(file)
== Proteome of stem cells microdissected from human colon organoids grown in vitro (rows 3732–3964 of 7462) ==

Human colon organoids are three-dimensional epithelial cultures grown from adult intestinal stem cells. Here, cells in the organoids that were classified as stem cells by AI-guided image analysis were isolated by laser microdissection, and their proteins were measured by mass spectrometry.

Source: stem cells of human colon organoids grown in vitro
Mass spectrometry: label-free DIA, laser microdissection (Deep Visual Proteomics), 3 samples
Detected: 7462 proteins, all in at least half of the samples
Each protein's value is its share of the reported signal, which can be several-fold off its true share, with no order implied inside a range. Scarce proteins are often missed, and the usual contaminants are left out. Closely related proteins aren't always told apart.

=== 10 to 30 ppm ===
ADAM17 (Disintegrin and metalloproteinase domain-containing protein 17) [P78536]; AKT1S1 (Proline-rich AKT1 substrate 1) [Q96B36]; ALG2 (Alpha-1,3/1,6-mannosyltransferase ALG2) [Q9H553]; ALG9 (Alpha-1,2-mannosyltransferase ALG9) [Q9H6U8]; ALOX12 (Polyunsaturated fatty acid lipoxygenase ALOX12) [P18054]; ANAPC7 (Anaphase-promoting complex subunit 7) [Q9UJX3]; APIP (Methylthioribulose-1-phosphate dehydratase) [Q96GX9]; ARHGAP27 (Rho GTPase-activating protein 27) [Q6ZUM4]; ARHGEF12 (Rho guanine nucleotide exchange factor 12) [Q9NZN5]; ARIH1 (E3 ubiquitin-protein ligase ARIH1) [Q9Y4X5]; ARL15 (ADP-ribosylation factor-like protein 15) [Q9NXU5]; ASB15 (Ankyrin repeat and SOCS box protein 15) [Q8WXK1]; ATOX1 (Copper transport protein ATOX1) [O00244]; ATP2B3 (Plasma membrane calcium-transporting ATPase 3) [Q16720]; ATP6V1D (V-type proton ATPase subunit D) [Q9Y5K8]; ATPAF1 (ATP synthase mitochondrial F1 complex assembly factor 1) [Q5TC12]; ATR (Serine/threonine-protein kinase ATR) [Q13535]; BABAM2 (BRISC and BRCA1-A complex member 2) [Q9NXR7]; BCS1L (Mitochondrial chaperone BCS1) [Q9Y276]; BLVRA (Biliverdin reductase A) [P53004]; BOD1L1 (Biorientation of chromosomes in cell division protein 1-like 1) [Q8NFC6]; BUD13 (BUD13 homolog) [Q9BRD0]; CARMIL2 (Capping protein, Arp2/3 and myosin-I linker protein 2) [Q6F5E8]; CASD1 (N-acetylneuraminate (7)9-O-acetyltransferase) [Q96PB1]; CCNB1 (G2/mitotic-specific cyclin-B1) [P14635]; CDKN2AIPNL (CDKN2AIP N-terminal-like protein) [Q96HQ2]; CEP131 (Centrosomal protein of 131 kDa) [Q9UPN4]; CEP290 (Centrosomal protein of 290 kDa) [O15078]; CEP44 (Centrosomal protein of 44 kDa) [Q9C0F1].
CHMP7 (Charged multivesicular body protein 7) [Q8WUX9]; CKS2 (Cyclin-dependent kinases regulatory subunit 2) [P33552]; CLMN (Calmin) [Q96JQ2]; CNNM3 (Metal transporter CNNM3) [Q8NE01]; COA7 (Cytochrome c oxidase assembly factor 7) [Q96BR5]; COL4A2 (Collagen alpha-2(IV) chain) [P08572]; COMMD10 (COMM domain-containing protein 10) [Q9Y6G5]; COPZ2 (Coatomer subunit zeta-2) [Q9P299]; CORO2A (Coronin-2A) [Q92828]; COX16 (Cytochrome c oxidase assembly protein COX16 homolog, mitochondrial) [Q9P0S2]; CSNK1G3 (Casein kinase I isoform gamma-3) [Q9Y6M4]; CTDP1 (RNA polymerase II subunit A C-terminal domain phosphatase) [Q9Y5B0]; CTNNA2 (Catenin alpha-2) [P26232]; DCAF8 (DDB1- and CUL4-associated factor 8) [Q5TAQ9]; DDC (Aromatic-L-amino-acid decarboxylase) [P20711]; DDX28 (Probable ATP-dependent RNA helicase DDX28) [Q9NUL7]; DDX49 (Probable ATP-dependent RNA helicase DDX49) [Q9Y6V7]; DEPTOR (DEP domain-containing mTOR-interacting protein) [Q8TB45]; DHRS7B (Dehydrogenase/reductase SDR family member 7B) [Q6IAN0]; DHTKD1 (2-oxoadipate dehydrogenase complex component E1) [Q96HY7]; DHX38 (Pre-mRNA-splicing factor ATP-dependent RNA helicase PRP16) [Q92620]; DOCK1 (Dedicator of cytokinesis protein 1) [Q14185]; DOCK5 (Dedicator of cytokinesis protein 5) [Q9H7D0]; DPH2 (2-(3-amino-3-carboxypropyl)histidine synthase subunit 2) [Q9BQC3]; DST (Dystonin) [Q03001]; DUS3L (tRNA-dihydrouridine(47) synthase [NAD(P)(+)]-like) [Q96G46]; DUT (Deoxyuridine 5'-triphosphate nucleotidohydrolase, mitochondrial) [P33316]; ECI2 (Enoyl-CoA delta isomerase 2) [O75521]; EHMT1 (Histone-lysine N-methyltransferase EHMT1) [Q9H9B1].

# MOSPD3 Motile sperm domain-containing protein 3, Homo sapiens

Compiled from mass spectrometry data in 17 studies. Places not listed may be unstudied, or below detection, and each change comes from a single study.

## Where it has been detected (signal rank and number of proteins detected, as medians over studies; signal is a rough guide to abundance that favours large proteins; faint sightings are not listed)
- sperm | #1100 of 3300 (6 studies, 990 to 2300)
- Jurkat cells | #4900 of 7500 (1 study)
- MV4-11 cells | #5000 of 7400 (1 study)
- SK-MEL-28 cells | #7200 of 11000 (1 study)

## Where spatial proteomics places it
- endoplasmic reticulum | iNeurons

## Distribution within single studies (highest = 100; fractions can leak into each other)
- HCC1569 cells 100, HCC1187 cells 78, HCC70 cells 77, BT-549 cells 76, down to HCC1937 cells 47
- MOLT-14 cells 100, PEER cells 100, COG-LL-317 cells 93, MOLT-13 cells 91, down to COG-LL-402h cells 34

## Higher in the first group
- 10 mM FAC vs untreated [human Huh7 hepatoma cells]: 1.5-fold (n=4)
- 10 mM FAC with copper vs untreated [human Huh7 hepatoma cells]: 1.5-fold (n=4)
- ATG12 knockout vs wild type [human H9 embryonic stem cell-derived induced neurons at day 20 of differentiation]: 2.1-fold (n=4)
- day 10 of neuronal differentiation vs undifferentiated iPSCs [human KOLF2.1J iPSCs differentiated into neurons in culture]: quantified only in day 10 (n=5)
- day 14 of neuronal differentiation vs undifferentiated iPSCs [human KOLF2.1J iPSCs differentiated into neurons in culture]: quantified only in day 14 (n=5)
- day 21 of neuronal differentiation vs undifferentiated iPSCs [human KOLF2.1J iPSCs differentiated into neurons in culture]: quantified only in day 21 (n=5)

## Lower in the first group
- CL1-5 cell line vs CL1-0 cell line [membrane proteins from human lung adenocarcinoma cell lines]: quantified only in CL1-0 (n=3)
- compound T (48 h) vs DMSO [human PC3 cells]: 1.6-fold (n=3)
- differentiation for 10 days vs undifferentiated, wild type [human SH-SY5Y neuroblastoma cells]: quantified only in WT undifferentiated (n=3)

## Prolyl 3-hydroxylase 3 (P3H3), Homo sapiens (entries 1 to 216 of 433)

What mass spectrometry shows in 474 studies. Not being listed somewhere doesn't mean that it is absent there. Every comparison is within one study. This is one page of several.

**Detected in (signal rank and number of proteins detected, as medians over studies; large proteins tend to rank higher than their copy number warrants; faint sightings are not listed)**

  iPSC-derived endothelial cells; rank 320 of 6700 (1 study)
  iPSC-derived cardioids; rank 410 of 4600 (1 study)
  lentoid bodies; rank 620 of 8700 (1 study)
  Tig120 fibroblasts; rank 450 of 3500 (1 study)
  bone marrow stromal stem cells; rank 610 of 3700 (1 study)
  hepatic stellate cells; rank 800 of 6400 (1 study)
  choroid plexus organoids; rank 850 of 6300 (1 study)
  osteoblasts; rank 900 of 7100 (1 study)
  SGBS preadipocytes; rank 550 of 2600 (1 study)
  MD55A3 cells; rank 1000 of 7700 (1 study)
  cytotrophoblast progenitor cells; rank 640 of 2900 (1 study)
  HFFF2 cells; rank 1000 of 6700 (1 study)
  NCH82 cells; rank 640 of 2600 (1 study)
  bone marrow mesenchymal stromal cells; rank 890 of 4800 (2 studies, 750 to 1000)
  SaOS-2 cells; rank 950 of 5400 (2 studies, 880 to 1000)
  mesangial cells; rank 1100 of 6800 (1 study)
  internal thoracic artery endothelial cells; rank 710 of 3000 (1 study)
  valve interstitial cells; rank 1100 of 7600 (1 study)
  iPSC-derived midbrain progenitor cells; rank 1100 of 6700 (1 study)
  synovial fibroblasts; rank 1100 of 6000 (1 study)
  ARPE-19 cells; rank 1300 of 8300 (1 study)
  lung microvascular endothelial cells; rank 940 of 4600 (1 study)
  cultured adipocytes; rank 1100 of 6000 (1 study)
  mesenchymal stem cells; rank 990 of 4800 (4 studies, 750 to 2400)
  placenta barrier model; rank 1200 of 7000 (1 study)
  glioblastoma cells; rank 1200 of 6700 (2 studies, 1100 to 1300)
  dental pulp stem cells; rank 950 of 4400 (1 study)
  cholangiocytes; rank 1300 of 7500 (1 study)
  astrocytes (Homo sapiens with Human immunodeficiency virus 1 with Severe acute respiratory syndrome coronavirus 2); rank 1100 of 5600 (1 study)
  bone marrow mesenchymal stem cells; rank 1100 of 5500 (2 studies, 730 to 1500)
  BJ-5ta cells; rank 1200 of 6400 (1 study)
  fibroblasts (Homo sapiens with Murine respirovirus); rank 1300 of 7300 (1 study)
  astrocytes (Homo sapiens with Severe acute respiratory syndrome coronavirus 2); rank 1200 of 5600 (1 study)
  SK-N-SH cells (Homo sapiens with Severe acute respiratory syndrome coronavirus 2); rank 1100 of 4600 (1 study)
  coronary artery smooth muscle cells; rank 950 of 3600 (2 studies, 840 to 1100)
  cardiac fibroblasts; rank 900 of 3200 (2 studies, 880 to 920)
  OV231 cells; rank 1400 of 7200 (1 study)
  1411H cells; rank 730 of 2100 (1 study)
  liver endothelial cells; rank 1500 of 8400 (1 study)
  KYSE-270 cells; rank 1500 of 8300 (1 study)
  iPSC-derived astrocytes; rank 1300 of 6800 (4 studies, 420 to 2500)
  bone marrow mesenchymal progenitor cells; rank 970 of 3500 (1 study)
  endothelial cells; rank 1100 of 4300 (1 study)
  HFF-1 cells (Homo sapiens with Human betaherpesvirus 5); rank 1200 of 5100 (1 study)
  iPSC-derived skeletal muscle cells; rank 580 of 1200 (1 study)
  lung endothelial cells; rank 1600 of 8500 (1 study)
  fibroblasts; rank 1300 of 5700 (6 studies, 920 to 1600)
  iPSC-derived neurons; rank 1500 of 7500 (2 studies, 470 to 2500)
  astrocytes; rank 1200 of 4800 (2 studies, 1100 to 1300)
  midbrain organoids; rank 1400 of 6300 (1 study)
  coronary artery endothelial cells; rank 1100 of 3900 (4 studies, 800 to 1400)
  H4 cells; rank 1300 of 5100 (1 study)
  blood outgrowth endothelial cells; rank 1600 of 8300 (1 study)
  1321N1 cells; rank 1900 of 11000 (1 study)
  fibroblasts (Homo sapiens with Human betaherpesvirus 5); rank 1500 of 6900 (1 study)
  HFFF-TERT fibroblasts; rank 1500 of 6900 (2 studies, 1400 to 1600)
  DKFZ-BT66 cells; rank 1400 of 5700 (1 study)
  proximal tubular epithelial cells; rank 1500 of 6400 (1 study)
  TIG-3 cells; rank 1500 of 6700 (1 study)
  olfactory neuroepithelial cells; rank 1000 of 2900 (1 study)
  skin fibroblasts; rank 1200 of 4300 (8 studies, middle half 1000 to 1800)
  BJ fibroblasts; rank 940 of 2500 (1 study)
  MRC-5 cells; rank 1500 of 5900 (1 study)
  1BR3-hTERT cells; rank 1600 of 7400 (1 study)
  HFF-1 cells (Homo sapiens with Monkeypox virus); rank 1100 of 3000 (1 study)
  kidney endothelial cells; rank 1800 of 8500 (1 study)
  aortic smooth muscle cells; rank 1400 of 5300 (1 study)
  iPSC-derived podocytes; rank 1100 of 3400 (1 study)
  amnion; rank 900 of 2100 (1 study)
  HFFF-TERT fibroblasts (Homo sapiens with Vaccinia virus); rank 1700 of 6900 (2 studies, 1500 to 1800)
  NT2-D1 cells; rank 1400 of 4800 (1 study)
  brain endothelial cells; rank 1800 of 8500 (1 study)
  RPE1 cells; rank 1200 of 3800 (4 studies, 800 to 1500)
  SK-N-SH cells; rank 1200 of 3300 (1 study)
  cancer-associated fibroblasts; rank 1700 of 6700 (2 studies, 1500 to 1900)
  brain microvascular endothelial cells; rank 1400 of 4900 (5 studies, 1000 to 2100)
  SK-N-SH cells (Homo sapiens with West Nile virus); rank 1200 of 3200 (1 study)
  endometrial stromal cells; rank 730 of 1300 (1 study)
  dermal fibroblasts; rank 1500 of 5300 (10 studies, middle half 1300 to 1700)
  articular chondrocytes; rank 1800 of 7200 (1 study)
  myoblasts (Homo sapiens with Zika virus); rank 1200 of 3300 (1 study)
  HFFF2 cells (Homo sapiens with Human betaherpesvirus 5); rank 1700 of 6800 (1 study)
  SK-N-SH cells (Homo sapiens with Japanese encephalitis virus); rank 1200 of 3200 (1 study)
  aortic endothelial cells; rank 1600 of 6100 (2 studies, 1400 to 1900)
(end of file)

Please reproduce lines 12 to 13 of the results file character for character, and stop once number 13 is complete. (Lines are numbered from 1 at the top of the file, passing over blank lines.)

## Where it has been detected (signal rank and number of proteins detected, as medians over studies; signal is a rough guide to abundance that favours large proteins; faint sightings are not listed)
- sperm | #1100 of 3300 (6 studies, 990 to 2300)